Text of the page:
Heritage: J.Grossmith & Son


 

ESTABLISHED IN 1835

Grossmith is one of England’s longest established perfume houses, founded in the City of London in 1835 by John Grossmith. John’s son, John Lipscomb Grossmith developed the firm into an influential, famous perfume house, manufacturing a wide range of perfumes, essential oils, fine soaps, face powders and many toiletries including hand creams.

In the early 1900s Grossmith formula books contained formulae for over 300 different products. Grossmith became a titan of the industry thanks to John Lipscomb Grossmith’s innovative creativity and progressive marketing. With a factory in Grasse at this time, Grossmith was more than a match for the very best French perfume houses.

 Letterhead from 1930s

Letterhead from 1930s

 

 

Grossmith’s factory at 29 Newgate Street was known as ‘The Laboratory of Flowers'.

 Photograph from the Review of Reviews, 1903

Photograph from the Review of Reviews, 1903

 

creative perfumery

As ocean liners and railways opened up the world for exploration and travel, a fascination with the ‘exotic’ became fashionable.

In response to this, John Lipscomb Grossmith’s creations were designed to evoke exotic travel, to transport the wearer to the ‘Mysterious East’. They were rich and complex floral orientals, among the first fragrances to go beyond the market of the time for single florals – this was the dawn of creative perfumery.

 

 Hasu-no-Hana, Shem-el-Nessim and Phul-Nana from the Grossmith Archives

Hasu-no-Hana, Shem-el-Nessim and Phul-Nana from the Grossmith Archives

 

 

At the Great Exhibition in 1851 J. Grossmith & Son was the only English company to win a prize medal for essential oils and perfumery.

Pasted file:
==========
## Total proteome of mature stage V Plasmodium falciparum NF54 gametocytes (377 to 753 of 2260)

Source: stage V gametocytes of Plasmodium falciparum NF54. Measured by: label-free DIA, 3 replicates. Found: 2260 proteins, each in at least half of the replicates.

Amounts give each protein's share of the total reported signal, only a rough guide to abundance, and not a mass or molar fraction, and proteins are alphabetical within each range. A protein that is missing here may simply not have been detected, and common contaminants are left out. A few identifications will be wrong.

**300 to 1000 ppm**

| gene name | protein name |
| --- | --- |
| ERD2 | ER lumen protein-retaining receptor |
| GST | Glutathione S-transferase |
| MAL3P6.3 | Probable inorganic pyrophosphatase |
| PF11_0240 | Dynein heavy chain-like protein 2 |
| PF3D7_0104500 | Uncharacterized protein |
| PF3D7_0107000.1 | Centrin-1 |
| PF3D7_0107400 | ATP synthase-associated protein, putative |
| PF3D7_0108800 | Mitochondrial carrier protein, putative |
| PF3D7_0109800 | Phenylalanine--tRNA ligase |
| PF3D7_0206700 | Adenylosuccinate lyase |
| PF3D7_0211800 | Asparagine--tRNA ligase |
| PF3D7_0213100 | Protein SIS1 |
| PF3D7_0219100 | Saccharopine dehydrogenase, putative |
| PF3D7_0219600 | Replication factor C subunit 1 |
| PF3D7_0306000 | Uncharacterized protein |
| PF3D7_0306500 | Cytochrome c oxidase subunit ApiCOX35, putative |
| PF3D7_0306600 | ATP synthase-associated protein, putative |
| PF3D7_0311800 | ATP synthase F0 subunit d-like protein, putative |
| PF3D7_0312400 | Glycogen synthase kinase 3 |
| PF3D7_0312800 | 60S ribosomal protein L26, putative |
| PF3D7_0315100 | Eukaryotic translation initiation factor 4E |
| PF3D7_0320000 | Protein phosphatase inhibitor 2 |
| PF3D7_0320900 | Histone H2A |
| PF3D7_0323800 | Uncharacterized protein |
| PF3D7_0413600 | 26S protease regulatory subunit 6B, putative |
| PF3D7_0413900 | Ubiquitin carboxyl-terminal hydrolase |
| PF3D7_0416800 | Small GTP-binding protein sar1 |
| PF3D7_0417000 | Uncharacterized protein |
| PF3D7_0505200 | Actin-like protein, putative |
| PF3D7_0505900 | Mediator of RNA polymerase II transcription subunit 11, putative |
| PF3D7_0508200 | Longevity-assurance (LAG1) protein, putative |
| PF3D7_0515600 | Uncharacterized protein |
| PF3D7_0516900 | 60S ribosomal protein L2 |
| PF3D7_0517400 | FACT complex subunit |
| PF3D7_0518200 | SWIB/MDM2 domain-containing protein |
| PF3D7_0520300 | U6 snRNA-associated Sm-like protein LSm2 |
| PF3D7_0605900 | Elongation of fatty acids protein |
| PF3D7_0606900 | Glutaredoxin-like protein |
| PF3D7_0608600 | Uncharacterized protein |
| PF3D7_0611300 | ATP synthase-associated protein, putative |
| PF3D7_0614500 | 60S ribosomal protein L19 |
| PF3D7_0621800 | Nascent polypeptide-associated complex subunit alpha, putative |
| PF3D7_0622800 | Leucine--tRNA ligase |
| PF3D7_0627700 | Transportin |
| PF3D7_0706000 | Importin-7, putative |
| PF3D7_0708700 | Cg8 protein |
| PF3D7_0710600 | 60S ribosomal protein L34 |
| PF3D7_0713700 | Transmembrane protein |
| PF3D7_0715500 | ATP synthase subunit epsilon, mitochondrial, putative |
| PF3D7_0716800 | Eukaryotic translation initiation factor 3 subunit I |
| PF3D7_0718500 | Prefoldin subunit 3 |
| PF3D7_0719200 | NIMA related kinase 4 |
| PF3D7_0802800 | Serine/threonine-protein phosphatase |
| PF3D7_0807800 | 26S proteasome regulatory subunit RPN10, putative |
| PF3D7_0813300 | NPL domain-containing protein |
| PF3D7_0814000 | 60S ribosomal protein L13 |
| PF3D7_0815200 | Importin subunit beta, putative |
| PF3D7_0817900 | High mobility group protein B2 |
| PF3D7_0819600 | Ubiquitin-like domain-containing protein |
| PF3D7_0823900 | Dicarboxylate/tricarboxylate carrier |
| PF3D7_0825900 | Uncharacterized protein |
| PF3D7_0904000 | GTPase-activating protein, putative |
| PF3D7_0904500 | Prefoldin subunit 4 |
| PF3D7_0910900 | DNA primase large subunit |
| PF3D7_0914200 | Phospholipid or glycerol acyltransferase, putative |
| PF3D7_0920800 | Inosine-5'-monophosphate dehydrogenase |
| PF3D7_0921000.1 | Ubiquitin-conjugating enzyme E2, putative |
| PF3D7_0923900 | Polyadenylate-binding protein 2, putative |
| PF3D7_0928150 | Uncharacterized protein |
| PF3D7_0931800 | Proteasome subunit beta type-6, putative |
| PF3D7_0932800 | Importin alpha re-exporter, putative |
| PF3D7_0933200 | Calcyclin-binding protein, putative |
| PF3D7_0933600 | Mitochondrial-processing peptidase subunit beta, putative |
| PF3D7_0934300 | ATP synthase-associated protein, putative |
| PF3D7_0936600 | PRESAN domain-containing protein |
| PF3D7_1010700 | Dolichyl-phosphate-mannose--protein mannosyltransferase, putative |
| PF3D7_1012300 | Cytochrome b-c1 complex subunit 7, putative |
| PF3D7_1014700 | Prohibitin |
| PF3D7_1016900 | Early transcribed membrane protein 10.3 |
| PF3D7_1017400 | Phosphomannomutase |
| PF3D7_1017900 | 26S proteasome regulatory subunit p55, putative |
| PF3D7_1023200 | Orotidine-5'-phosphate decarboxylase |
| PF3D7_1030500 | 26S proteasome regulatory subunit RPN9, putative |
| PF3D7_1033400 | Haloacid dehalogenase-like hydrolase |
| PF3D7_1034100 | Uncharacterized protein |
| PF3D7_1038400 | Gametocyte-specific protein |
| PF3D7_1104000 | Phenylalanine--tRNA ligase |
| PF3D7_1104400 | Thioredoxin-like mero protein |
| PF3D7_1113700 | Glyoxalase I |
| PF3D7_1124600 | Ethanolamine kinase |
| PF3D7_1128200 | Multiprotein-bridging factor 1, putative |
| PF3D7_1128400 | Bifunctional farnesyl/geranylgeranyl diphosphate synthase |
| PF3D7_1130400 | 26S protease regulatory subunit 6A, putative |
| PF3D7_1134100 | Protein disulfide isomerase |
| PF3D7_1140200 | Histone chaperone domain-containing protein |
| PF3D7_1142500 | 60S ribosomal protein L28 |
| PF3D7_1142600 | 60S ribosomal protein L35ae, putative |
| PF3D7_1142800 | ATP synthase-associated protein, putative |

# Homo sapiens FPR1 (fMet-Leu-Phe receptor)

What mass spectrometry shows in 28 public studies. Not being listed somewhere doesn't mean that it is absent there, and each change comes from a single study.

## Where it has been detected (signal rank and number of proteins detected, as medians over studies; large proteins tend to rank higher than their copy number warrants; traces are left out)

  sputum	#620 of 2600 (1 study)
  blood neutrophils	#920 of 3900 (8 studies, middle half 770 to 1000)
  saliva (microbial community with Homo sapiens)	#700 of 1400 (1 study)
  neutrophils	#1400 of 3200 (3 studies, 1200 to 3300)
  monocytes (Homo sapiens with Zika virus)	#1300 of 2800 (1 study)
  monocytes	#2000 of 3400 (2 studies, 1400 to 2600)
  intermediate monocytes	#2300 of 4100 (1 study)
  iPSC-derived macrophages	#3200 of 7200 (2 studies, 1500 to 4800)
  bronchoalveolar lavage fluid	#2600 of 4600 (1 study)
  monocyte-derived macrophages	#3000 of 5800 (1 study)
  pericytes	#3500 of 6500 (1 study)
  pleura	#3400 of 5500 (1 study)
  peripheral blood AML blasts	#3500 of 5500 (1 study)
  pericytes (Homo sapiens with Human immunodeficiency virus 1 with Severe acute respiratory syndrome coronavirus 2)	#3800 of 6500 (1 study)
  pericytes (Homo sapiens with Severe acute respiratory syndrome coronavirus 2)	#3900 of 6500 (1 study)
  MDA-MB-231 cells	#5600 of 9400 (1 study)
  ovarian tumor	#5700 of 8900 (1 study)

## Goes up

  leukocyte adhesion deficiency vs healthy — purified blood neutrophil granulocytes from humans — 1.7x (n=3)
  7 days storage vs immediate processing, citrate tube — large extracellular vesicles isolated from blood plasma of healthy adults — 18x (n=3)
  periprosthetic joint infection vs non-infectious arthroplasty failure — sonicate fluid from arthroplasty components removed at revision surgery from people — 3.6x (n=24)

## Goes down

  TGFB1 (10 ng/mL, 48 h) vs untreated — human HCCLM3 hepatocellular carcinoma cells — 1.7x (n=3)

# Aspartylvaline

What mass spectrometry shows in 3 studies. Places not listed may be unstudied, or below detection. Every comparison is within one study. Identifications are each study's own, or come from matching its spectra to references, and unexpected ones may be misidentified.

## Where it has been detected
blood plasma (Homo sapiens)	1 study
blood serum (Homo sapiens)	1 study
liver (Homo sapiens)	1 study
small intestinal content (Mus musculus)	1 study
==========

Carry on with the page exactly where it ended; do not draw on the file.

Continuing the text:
Medals awarded to Grossmith for excellence in perfumery. Great Exhibition medal in centre

Medals awarded to Grossmith for excellence in perfumery. Great Exhibition medal in centre

 Grossmith display at the Brussels International Exhibition 1897 

Grossmith display at the Brussels International Exhibition 1897 

 
Grossmith - Phul-Nana Advert - The Tatler - 2 May 1928.jpg
Grossmith - Phul-Nana 1928.JPG

 

Phul-Nana, launched in 1891, was one of Britain’s most successful and popular fragrances in the 20th Century.

 

ROYAL ASSOCIATIONS

Grossmith has a long tradition of celebrating royal events. Grossmith was patronised by three generations of Royalty – Queen Victoria, King Edward VII and Queen Alexandra and Queen Mary.

In 1895 a bottle of Phul-Nana was presented to the Princess of Wales, who became Queen Alexandra, at the Orient Exhibition held at Olympia.

John Lipscomb Grossmith hosted a visit by King Edward VII to Grossmith’s premises in Grasse in 1904.

The Royal Courts of Greece and Spain as well as Queen Alexandra awarded Royal Warrants to Grossmith in the 1920s.

 
 In 1897 Victorian Bouquet recognised Queen Victoria’s Diamond Jubilee

In 1897 Victorian Bouquet recognised Queen Victoria’s Diamond Jubilee

 
 
 Advertisement for Victorian Bouquet, 1897

Advertisement for Victorian Bouquet, 1897

 
 Advertisement for Betrothal, 1893

Advertisement for Betrothal, 1893

 

To mark the marriage of the Duke of York and Princess May (who later became King George V and Queen Mary) in 1893 Grossmith created Betrothal. The fragrance received official royal endorsement and bottles were labelled ‘by Gracious Permission of HRH Princess May’.

To celebrate Queen Victoria’s Diamond Jubilee in 1897, Grossmith created Victorian Bouquet, ‘The National Perfume’.

 

Archive

Now back in family ownership, the story continues to evolve. Many people connected with Grossmith’s past have contacted us and generously shared their memories and occasional artefacts, further enriching Grossmith’s virtual and physical archive.

We in turn would like to share a selection of images from our archive.